I’ve been using a Pololu USB AVR programmer successfully for months. But I’ve run into trouble after programming a 328p to run as SPI master. Now when I try to re-program it, AVR returns an ISP mode error and suggests to check connections and ISP programming frequency, both of which I’ve tried. The same setup works fine with other 328p chips. I’ve tried grounding the reset pin. I’m guessing there is some sort of interference as the ICSP and SPI are using the same pins, but I thought this would be NA when in programming mode. All other connections to the chip and SPI lines have be removed. Any work arounds or ideas?
The error message I’m getting when using AVR STK500 to program a 328p (on a nano v3.0), with nothing connected but power and programmer, is because it won’t go into programming mode. Also, the SPIEN fuse is not checked on the AVR Fuses page as it is when the programmer is hooked up to a different nano v3.0 that is working with the programmer. I don’t know if this is a cause or symptom of the fact that I can’t get it to go into ISP mode and don’t know how to change it (when I even open the Fuses page for programming AVR STK500 with 328p, it gives me an error because it fails to go into programming mode.)
Hello, I’m sorry you are having trouble with the programmer.
I want to try to reproduce the problem you are having, but in the mean time could you try running the programmer’s configuration utility (pgm03a_config.exe), which comes with the drivers that you downloaded? If you run this program after a failed programming attempt, it should give you a specific error message about why you weren’t able to enter programming mode.
This is what the configuration utility returned after trying programming:
Error from last programming:
The SPI command for entering programming mode was sent, but the expected response from the target was not received. Make sure that the ISP frequency setting is less than 1/4th
I’ve tried setting ISP as low as 4 Khz, without success.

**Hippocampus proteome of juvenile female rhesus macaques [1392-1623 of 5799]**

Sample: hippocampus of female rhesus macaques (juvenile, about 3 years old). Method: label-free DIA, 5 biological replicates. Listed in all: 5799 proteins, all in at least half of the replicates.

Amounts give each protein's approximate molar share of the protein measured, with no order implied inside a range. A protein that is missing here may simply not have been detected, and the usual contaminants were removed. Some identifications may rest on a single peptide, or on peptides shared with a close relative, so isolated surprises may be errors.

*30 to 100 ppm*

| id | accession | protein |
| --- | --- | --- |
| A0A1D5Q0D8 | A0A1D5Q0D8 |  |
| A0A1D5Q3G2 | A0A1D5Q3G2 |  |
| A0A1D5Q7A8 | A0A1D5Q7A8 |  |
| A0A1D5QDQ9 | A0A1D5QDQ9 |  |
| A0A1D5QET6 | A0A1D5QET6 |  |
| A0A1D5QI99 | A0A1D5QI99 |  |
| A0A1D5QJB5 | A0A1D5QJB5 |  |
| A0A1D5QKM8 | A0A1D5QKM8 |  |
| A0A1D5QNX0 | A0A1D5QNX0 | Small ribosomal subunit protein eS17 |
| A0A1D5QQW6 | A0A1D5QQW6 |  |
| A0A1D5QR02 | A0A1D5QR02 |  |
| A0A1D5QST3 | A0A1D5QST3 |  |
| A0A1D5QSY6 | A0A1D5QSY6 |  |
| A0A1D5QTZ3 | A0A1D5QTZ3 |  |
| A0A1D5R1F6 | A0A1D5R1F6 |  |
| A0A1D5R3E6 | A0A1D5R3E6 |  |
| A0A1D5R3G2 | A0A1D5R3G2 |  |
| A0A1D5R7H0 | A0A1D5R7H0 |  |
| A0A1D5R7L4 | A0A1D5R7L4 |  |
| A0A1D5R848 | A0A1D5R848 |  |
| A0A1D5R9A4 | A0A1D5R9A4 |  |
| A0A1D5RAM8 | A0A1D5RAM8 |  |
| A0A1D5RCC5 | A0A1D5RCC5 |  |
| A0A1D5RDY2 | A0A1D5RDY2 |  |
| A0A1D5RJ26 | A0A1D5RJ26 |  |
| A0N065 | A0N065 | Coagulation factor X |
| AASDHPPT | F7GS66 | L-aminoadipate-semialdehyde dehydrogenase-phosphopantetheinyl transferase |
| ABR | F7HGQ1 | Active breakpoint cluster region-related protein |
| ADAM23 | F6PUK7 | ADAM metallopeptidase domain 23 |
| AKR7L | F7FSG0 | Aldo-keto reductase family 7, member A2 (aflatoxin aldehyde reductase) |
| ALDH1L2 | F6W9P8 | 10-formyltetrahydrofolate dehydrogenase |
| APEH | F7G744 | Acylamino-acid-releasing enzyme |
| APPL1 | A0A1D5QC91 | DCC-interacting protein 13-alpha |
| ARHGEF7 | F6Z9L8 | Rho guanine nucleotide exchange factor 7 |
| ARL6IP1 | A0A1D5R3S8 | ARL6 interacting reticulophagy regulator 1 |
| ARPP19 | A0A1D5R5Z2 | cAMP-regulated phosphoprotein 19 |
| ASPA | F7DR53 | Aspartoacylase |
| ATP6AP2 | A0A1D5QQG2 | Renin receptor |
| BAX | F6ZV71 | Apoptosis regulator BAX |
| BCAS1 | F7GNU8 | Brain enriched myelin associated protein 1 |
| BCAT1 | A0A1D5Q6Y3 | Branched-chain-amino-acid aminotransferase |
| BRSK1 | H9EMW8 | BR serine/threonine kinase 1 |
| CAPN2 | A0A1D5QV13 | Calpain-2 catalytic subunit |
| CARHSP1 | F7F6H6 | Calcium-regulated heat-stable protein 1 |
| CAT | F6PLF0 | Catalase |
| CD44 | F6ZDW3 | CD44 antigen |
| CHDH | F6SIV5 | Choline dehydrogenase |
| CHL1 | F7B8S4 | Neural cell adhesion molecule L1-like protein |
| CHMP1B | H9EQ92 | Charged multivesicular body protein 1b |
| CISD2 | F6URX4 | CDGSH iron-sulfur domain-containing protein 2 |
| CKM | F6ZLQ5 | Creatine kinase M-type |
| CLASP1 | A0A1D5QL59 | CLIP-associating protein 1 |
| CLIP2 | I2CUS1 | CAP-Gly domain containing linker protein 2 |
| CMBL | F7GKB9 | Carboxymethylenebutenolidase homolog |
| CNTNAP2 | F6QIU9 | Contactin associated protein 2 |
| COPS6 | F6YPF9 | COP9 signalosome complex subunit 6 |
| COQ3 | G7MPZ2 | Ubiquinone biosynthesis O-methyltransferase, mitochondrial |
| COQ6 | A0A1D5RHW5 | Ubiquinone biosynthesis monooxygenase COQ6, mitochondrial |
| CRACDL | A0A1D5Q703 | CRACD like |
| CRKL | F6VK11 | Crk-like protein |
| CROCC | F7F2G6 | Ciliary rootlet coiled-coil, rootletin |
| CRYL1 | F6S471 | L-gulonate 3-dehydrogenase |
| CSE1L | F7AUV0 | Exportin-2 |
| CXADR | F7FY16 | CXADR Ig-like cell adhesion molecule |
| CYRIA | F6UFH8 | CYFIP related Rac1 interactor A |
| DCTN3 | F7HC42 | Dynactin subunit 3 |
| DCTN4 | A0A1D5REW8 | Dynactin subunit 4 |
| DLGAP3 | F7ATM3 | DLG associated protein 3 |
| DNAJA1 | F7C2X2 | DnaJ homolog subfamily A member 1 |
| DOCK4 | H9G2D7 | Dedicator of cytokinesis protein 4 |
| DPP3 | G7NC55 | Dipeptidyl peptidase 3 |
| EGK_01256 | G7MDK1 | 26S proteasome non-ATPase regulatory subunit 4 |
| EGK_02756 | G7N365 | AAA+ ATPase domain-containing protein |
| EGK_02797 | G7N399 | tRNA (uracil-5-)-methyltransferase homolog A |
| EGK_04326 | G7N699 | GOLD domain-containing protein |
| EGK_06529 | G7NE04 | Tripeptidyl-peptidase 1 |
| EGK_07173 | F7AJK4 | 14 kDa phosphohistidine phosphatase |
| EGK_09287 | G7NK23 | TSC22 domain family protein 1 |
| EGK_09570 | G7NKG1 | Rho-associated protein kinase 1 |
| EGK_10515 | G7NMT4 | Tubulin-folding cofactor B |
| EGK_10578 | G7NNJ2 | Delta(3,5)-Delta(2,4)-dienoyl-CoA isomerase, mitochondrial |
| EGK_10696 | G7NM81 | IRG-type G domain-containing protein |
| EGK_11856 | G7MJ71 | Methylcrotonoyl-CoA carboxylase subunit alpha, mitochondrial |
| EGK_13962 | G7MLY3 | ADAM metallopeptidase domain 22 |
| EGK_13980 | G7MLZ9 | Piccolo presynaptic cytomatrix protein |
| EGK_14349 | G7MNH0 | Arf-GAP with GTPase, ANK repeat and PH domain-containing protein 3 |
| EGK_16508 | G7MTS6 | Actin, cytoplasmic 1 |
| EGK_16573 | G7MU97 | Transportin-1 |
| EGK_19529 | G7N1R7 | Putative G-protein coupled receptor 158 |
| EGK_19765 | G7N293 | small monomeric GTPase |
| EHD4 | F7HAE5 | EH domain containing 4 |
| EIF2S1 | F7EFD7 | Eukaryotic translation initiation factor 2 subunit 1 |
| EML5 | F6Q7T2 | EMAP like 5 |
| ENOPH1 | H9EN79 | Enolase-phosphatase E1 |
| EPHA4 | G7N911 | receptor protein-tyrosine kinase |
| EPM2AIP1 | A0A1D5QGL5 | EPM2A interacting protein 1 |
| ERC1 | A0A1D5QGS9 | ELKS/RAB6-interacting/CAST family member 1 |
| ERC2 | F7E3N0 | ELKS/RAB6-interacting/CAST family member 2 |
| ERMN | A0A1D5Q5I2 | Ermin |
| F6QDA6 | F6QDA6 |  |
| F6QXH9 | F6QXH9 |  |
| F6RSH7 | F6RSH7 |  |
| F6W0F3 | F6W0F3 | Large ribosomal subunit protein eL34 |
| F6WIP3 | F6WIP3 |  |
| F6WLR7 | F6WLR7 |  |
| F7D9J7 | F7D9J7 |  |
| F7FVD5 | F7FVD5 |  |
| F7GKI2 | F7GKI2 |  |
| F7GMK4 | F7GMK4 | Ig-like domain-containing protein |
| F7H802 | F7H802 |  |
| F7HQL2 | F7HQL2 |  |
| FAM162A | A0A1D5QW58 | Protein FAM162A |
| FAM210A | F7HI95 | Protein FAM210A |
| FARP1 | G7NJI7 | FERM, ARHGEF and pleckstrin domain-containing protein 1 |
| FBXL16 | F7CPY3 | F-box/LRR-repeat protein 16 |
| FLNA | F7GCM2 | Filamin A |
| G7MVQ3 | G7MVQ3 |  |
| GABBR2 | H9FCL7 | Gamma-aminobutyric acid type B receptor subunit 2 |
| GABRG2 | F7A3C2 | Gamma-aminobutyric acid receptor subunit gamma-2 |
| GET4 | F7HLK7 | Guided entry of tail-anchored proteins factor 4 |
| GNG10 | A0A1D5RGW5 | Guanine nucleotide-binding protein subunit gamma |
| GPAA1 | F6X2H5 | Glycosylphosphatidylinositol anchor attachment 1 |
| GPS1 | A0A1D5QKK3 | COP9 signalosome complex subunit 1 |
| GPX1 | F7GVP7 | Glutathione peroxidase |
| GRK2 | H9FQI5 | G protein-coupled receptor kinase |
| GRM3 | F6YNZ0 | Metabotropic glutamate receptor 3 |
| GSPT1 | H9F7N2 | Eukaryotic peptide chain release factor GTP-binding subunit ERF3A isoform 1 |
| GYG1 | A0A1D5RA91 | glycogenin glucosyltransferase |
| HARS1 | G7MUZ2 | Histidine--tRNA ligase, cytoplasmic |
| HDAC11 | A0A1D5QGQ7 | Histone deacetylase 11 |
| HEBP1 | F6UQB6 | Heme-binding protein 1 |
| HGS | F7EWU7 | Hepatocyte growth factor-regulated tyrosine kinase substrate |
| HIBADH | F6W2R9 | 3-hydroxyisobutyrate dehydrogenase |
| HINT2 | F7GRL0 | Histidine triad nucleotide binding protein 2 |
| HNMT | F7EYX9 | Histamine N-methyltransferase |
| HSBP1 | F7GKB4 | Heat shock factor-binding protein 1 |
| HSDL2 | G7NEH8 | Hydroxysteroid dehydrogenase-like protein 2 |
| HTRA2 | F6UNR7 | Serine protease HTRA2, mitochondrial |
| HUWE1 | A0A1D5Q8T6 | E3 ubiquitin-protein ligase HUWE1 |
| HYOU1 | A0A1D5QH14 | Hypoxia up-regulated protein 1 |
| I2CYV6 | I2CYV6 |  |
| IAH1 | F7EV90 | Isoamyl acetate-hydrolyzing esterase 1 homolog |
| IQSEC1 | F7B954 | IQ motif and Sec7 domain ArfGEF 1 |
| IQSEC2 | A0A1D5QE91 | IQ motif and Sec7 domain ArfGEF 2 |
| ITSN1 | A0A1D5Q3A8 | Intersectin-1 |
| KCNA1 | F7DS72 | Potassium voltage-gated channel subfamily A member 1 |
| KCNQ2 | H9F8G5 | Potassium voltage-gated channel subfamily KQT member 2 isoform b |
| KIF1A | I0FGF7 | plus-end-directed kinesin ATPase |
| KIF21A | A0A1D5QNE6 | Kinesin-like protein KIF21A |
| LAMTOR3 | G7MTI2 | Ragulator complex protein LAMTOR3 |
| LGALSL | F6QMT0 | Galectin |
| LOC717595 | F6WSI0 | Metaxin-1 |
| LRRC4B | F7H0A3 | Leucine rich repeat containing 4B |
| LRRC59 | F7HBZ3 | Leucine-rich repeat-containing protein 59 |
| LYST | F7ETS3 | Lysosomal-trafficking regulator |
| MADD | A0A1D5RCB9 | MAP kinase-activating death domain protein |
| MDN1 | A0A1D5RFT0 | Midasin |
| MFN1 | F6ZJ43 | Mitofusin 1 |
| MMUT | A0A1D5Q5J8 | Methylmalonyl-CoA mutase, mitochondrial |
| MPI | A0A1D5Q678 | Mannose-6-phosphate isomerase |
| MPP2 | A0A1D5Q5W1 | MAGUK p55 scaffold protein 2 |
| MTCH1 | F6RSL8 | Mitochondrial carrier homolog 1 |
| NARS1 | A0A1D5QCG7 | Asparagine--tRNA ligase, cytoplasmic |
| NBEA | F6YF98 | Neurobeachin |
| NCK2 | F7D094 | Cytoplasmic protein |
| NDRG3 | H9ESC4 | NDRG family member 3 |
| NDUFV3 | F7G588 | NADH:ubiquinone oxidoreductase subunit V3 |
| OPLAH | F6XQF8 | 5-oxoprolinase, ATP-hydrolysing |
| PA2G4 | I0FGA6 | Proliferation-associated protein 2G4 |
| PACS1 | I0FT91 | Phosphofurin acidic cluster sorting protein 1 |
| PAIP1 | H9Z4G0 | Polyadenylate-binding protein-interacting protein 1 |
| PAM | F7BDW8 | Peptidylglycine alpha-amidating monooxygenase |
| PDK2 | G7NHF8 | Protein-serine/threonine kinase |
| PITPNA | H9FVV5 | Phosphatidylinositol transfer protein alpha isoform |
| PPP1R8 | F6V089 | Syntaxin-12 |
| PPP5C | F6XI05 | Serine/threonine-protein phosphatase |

Just to be clear, have you removed all external connections to the reset pin now? To program the device properly, the programmer needs to be able to toggle the reset pin, at least according to the AVR specs.
When you say you programmed the board to be an SPI master, you mean in software, right? Did you change any of the fuse settings? Did you connect anything to board’s SPI pins between the time when you successfully programmed it and the time when programming failed?
"Just to be clear, have you removed all external connections to the reset pin now? To program the device properly, the programmer needs to be able to toggle the reset pin, at least according to the AVR specs " :
As of now, there is nothing attached to the nano but power and programmer.
“Did you connect anything to board’s SPI pins between the time when you successfully programmed it and the time when programming failed?” :
I did have a separate nano(which I can still program) hooked up as slave after loading the Master SPI code. The connection between the two chips was via standard SCK, MOSI, MISO, SS pins. They did appear to be sharing data, but I was not getting the numbers I was expecting. I was trouble-shooting this when I ran into the programming problem.
“When you say you programmed the board to be an SPI master, you mean in software, right?” : yes
“Did you change any of the fuse settings?” : If I did, I don’t know how. However, as mentioned to David the SPIEN fuse is not checked on the AVR Studio Fuses page as it is on my other chips, so perhaps I did, but not because I did anything intentionally to make this change.
I wouldn’t worry about that at all. You must be able to enter programming mode to read the fuses from the device. Since you are unable to enter programming mode, the fuse values shown by AVR Studio don’t have anything to do with the actual device fuses.
One reason for my previous questions is I’m wondering if you could have done anything to damage the SPI I/O lines, such as shorting two outputs together that are driving in opposite directions. Is there any sign that your previous program is still running on the device? Did anything noteworthy happen the first time programming failed (or right before it)? For example, did the device lose power, did AVR Studio crash, etc?
Now that I’ve looked a little closer, while the power light is still on, the nano does not appear to be running properly. I guess I should have checked for other discrepancies with the chip sooner after I could not program it. I well may have crossed the SCK, MISO, MOSI lines as I had been taking them in and out in between loading new code and running, I’ll have to be more aware that this can cause damage in the future. Thanks for taking the time to help me try and run this problem down.